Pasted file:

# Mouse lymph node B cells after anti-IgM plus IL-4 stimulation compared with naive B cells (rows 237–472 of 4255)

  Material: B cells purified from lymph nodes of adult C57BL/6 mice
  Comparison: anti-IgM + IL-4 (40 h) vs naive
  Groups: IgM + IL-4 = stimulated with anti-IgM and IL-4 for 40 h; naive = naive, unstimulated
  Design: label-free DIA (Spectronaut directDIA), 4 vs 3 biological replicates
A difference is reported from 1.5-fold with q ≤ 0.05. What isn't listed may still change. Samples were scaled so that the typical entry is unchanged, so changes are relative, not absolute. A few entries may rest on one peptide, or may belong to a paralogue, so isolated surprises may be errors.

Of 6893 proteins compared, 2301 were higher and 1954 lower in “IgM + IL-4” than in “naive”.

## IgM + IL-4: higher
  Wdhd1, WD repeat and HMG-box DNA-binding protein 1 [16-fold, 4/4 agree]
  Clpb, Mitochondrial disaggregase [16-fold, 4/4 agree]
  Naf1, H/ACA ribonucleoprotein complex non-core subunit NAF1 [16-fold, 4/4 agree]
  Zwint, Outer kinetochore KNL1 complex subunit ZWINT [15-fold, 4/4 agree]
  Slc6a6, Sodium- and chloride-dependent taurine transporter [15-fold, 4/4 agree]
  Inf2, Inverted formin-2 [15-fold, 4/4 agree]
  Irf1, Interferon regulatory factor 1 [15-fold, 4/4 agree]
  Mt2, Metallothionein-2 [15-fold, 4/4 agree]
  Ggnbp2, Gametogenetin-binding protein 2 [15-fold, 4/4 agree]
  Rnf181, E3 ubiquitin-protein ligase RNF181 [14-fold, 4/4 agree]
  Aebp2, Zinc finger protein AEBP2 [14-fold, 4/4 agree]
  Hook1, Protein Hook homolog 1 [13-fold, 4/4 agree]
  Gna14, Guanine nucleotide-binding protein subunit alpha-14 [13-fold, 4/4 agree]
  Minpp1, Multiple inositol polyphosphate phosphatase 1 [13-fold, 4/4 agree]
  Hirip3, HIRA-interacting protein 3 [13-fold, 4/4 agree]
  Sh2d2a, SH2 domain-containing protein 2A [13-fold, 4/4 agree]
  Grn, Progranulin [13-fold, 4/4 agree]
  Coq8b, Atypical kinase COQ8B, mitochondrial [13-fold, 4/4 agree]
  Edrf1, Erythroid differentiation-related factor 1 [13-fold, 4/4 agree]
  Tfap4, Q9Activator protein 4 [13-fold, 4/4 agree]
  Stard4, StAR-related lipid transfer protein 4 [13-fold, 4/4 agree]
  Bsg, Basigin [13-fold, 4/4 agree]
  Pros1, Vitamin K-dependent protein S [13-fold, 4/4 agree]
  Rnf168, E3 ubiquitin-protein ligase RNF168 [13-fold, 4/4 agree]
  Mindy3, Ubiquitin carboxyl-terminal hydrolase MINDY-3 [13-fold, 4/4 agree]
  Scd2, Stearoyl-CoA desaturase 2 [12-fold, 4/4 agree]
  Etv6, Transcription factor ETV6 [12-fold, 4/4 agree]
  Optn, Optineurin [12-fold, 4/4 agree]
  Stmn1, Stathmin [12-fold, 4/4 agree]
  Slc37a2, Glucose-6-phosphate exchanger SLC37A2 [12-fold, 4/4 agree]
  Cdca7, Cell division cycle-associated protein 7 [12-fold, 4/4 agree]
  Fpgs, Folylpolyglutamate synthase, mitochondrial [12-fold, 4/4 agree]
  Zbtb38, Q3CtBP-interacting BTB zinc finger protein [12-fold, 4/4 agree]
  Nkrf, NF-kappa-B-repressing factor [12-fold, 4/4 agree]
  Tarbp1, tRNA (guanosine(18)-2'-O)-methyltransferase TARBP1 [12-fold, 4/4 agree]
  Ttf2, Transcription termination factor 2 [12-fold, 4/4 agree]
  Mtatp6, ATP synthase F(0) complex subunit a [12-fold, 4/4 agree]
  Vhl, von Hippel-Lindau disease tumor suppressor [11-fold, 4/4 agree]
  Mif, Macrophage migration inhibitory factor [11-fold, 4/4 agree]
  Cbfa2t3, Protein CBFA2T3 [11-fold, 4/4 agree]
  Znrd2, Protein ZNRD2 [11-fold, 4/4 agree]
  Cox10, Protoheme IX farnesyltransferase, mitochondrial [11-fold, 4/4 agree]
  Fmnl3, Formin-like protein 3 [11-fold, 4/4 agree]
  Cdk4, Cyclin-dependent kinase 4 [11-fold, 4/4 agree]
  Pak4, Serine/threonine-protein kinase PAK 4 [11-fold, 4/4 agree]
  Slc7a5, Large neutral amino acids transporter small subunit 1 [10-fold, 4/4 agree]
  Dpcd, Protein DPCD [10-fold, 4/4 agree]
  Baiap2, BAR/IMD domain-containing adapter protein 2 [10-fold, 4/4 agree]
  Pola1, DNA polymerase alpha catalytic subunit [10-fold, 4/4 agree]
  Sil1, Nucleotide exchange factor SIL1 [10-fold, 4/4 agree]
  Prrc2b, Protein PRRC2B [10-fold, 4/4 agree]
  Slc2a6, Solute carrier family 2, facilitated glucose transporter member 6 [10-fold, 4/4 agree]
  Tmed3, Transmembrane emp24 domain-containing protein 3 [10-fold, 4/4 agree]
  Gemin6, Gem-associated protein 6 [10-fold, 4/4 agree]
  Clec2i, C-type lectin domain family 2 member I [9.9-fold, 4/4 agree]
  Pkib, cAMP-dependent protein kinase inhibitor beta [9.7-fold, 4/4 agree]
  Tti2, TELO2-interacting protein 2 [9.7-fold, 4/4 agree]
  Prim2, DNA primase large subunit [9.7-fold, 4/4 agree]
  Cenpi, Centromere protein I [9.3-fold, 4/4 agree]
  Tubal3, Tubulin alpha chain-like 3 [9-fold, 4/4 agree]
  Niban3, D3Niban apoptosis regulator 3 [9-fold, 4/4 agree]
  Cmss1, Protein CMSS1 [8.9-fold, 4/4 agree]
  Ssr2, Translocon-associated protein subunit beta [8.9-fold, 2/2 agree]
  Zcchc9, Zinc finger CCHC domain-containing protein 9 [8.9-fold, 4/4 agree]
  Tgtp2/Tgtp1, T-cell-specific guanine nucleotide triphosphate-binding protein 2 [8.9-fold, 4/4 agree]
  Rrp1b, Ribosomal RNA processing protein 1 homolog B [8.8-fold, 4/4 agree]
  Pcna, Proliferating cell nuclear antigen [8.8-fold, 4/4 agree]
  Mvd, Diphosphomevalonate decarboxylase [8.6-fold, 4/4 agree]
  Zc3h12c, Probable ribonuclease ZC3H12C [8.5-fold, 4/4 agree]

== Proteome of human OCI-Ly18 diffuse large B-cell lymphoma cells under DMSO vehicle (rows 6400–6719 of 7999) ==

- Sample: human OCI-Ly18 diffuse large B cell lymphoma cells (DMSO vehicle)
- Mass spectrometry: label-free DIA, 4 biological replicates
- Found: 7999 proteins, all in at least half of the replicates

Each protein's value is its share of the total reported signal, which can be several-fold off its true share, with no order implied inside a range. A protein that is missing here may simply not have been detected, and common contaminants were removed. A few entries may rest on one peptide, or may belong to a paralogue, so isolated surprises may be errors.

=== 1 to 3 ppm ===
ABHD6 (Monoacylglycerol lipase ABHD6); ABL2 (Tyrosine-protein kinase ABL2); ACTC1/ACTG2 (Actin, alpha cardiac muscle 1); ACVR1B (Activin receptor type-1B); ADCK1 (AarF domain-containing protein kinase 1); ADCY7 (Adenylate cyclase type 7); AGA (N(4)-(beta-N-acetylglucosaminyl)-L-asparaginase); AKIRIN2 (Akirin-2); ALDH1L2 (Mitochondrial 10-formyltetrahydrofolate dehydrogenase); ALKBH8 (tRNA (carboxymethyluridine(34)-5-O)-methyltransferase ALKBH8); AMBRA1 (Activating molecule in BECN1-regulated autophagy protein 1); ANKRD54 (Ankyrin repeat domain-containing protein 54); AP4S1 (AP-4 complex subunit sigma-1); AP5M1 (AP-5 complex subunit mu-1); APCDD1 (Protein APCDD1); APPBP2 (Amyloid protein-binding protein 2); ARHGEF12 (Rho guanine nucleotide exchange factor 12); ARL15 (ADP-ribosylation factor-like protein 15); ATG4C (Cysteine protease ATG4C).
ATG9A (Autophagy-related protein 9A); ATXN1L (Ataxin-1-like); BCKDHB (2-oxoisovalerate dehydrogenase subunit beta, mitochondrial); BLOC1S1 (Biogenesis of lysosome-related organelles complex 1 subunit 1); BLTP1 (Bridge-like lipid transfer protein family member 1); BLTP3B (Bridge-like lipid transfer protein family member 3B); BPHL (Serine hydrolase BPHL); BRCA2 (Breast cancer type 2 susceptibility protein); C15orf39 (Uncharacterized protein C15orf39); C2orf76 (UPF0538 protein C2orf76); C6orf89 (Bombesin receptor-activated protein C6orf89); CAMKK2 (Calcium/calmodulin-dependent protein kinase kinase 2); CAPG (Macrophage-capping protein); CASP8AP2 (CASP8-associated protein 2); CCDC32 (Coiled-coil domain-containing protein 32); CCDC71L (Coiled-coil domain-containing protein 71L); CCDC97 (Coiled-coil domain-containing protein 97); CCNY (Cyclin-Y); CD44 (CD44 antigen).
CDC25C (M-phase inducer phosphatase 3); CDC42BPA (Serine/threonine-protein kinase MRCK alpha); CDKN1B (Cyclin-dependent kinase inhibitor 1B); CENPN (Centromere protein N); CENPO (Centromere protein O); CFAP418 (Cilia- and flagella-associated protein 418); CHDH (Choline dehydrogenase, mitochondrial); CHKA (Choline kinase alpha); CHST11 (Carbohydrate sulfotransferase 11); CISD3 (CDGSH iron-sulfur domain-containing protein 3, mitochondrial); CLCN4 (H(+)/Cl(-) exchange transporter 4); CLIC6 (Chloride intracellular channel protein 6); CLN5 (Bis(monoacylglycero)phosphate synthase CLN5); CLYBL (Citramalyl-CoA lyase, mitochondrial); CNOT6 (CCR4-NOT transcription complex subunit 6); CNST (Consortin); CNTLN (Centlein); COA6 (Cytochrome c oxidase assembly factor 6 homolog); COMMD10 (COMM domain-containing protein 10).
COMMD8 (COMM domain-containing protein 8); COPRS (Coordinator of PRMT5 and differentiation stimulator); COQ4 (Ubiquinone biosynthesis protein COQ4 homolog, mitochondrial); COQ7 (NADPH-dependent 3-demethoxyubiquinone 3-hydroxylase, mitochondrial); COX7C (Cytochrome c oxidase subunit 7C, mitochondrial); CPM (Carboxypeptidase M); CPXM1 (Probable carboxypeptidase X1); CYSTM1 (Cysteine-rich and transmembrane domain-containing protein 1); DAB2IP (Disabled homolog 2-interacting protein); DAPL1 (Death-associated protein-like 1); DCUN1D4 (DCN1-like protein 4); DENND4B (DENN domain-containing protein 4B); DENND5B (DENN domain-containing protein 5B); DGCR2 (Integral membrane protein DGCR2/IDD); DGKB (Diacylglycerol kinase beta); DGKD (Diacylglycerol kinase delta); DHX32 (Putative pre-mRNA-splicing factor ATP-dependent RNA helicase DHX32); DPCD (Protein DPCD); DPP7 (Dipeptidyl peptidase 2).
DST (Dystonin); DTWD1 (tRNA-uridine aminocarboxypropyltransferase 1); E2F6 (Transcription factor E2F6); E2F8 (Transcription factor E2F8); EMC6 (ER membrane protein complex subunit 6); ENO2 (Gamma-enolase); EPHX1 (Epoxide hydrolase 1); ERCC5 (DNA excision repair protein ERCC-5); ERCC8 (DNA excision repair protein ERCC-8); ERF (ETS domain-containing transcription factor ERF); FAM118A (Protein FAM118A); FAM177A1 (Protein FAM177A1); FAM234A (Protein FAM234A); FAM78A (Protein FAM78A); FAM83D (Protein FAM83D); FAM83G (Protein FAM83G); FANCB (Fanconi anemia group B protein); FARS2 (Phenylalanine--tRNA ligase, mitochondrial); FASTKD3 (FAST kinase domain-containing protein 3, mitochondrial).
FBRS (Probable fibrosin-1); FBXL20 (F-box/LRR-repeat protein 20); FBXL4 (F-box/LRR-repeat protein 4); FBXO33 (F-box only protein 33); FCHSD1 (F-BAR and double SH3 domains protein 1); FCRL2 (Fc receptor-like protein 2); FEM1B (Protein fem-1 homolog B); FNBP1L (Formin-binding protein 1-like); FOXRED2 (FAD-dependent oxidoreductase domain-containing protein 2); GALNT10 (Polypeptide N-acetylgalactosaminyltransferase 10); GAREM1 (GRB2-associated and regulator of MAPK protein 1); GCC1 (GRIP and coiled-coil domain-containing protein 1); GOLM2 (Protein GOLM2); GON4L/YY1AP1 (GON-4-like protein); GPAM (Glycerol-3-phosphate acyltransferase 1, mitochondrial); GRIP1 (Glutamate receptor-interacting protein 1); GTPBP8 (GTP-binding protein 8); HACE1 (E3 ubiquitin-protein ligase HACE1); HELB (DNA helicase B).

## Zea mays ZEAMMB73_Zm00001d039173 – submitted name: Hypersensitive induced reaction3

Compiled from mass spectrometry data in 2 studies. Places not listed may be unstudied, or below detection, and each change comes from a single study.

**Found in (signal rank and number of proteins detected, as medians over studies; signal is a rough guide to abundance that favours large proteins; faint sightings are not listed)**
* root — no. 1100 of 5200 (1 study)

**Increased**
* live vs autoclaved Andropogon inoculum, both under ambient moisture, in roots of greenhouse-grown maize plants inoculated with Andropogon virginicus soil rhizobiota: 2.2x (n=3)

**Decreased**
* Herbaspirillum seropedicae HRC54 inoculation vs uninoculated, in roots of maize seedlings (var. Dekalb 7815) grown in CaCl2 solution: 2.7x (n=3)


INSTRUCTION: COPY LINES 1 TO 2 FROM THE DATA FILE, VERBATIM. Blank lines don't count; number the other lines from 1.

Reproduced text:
# Mouse lymph node B cells after anti-IgM plus IL-4 stimulation compared with naive B cells (rows 237–472 of 4255)

  Material: B cells purified from lymph nodes of adult C57BL/6 mice